The European Commission released long-awaited guidance on Eudamed (the European Database on Medical Devices) and the device nomenclature system that will be used for the EU’s new medical device and in vitro diagnostic regulations.
The document is the first draft guidance the commission has released that provides details the functional specifications of the Eudamed database for devices and IVDs. The new regulations go into effect on May 26, 2020 for devices and on May 26, 2022 for IVDs.
Eudamed is “a keystone for the implementation of the new regulations,” enabling device traceability and better market surveillance, the commission said.
The guidance covers legal requirements for stakeholders, including unique device identifiers, clinical investigations, vigilance, and specific requirements for manufacturers, notified bodies and other actors.
The Eudamed system includes a public website for anonymous users to search and view publicly available data and a restricted website for database content management with access to all data an authorized user has the right to access.
Distributors and importers that assume the obligations of device manufacturers also assume responsibility for unique device identification labeling, the commission said. This means that distributors and importers must apply for registration as manufacturers and receive a single registration number, according to Article 16 of the device regulations (IDDM, Oct. 26, 2018).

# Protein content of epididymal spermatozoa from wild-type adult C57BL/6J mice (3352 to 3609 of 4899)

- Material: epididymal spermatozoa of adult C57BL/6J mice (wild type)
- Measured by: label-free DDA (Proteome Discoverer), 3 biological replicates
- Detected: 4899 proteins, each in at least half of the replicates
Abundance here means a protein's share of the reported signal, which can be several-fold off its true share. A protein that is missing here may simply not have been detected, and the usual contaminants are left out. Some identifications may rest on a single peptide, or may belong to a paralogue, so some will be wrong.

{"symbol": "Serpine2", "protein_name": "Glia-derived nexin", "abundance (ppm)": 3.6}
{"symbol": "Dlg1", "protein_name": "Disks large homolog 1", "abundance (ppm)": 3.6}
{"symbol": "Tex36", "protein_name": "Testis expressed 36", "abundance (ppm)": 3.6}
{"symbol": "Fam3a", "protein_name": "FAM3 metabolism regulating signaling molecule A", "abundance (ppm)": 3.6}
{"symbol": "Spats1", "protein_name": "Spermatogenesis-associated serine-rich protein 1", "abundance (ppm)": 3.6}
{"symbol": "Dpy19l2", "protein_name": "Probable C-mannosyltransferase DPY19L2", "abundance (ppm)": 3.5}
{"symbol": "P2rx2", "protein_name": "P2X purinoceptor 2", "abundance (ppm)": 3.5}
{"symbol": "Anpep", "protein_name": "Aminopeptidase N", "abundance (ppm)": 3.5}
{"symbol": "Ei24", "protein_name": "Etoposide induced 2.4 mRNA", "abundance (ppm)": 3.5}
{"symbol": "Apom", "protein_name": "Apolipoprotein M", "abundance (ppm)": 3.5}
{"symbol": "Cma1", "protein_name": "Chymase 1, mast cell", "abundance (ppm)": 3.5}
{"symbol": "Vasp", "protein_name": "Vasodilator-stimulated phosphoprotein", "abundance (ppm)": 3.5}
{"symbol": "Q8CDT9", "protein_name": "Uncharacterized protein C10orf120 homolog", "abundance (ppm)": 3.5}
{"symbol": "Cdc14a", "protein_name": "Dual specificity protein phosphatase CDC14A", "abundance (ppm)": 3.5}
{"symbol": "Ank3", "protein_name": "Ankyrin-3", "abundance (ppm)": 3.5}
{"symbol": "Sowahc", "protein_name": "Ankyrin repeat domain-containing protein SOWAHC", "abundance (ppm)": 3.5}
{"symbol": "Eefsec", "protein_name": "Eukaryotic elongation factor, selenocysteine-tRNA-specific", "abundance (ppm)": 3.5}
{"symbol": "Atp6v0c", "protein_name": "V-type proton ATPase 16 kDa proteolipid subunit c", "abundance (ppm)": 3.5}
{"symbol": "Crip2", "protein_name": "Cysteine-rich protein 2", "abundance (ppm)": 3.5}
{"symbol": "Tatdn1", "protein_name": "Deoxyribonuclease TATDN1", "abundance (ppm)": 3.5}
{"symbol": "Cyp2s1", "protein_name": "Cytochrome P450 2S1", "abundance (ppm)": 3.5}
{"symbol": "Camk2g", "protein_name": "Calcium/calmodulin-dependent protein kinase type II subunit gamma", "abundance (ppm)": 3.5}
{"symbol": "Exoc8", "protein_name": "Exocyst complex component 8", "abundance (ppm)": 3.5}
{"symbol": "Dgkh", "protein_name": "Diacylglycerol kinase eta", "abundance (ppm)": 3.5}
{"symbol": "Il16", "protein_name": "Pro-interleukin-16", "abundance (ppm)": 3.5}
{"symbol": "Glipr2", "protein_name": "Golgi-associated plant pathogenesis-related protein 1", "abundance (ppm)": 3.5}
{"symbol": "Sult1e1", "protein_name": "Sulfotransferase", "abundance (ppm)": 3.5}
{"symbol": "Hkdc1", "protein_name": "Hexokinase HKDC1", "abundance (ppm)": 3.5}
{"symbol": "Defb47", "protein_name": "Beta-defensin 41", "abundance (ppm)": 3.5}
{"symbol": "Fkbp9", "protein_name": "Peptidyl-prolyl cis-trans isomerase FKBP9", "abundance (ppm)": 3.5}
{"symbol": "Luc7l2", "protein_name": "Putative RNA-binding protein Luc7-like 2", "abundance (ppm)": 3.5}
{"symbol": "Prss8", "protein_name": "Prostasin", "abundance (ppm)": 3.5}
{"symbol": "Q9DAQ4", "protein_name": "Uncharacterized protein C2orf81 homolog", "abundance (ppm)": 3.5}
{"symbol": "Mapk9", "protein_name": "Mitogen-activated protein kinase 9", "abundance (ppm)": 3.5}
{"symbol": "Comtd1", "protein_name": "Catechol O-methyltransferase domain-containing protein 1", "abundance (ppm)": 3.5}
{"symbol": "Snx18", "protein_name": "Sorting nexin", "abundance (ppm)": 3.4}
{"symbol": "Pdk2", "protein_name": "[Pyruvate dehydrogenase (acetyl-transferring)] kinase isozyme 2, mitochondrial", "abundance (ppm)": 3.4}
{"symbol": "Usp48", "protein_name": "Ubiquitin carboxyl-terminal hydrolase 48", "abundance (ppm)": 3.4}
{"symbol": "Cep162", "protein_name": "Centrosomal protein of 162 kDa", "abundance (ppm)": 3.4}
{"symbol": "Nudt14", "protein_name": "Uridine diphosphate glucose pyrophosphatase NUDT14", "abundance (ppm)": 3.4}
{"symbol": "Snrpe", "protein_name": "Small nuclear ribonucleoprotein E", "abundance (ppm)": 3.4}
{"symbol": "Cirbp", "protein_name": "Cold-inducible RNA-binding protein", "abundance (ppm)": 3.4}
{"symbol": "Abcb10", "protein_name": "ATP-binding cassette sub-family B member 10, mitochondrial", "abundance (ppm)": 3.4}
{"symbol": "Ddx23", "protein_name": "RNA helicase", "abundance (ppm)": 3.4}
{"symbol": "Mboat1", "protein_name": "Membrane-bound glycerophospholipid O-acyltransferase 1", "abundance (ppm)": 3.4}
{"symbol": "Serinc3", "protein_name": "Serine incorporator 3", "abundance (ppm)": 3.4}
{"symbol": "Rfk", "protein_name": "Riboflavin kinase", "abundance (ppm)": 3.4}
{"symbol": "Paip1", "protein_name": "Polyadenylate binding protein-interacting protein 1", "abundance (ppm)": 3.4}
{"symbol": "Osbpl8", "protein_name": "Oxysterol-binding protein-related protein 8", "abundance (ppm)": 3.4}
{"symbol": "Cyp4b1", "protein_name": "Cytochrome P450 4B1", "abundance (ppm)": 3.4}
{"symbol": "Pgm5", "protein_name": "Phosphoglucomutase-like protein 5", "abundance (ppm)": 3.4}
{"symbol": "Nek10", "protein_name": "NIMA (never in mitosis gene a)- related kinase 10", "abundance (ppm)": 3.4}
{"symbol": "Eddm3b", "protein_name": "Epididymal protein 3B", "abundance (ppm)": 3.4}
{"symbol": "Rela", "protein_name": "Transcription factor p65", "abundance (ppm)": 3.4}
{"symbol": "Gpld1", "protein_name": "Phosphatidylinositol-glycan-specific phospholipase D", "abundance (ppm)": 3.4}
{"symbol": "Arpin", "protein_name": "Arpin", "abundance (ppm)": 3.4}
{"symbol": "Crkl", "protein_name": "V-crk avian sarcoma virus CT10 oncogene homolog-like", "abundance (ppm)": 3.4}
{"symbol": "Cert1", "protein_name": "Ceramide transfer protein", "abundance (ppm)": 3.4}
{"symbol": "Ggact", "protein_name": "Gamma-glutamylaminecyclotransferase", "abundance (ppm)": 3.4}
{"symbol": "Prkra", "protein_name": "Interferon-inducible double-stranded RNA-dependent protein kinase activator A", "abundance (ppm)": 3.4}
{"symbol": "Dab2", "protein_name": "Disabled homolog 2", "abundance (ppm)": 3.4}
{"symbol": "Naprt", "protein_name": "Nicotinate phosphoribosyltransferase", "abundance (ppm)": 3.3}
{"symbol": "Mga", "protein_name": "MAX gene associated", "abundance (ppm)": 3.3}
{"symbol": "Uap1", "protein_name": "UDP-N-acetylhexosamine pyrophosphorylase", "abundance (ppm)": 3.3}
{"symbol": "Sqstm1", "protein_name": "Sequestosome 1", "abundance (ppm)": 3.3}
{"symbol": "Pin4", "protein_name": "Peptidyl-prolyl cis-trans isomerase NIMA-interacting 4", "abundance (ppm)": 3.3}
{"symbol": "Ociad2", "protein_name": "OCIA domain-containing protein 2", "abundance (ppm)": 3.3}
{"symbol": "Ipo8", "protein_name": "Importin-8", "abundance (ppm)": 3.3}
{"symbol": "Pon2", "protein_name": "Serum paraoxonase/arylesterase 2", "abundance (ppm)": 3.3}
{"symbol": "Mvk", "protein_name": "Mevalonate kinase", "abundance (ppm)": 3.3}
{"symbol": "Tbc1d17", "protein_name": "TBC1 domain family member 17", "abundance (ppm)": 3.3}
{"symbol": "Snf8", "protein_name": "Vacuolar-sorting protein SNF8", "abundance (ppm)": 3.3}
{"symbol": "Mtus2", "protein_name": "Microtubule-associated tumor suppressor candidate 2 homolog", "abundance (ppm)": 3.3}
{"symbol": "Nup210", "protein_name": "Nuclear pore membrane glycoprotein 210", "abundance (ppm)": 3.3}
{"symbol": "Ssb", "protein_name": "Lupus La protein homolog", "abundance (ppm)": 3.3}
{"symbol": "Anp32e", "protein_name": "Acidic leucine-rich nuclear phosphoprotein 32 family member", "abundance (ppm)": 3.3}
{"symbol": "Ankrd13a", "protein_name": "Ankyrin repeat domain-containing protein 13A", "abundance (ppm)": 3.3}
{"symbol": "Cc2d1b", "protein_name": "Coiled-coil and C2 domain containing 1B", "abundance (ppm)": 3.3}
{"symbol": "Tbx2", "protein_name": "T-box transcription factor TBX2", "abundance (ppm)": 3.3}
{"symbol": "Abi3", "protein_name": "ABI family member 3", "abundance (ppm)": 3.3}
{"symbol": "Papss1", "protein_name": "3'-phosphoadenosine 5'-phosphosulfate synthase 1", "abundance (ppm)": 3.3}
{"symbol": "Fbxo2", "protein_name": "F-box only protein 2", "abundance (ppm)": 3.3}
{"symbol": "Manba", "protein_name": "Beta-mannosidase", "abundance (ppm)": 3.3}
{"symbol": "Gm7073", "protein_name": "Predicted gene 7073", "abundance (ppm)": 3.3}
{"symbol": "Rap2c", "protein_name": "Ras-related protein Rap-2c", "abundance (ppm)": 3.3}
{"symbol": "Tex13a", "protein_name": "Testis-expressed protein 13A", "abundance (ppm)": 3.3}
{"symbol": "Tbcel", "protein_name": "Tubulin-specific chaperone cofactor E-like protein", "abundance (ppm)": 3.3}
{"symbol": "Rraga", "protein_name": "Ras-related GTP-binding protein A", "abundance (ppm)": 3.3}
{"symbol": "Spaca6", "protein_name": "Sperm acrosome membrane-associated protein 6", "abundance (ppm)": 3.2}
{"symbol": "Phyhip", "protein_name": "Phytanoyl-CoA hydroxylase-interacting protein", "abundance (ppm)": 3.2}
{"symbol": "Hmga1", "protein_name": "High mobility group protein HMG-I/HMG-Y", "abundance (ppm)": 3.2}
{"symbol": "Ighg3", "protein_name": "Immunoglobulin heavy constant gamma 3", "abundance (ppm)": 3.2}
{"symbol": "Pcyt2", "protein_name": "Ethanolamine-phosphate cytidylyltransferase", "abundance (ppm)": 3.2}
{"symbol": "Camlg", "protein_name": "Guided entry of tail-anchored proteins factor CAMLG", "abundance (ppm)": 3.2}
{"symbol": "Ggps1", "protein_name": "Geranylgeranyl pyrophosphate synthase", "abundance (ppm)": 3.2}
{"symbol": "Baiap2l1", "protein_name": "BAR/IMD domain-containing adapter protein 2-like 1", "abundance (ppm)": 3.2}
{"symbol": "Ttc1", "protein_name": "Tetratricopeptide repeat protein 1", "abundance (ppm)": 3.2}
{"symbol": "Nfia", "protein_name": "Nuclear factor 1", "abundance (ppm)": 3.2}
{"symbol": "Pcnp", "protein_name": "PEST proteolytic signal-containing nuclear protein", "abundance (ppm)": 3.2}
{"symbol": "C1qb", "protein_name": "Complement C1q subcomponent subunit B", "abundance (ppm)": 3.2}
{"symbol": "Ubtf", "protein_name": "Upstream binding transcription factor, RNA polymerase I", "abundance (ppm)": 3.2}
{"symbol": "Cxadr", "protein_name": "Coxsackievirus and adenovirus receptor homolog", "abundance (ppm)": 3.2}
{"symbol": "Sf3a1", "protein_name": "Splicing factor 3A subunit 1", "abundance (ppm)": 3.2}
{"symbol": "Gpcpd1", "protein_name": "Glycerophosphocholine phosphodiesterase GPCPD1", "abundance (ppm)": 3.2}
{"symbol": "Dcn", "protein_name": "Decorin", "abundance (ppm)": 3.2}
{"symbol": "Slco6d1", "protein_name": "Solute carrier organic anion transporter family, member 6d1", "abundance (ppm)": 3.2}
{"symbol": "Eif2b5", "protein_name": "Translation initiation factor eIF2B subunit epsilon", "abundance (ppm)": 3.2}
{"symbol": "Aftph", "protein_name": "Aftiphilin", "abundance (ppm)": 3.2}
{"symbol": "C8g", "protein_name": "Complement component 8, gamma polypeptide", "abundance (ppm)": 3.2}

However, if the manufacturer is identified on the label rather than the distributor or importer, the manufacturer is responsible for meeting the UDI obligations under the quality system regulation. Released by the Medical Device Coordination Group (MDCG), which is comprised of representatives from all EU member states, the guidance clarifies roles and responsibilities for device and IVD manufacturers.
The commission also released guidance on device and IVD nomenclature to support the Eudamed database and to serve as a reference throughout the decision process. The guidance was developed in cooperation with the MDCG, and the EC adopted the proposals that the MDCG had floated in 2018.
The EC said the Italian National Classification of Medical Devices (CND) nomenclature will be mapped to the Global Medical Device Nomenclature (GMDN) and will be made available in the future Eudamed.
“The correspondence between the nomenclatures will be visible to operators and incorporated in the future database,” the commission said. “This will allow all operators registering their device to find CND nomenclature equivalent to a GMDN code.”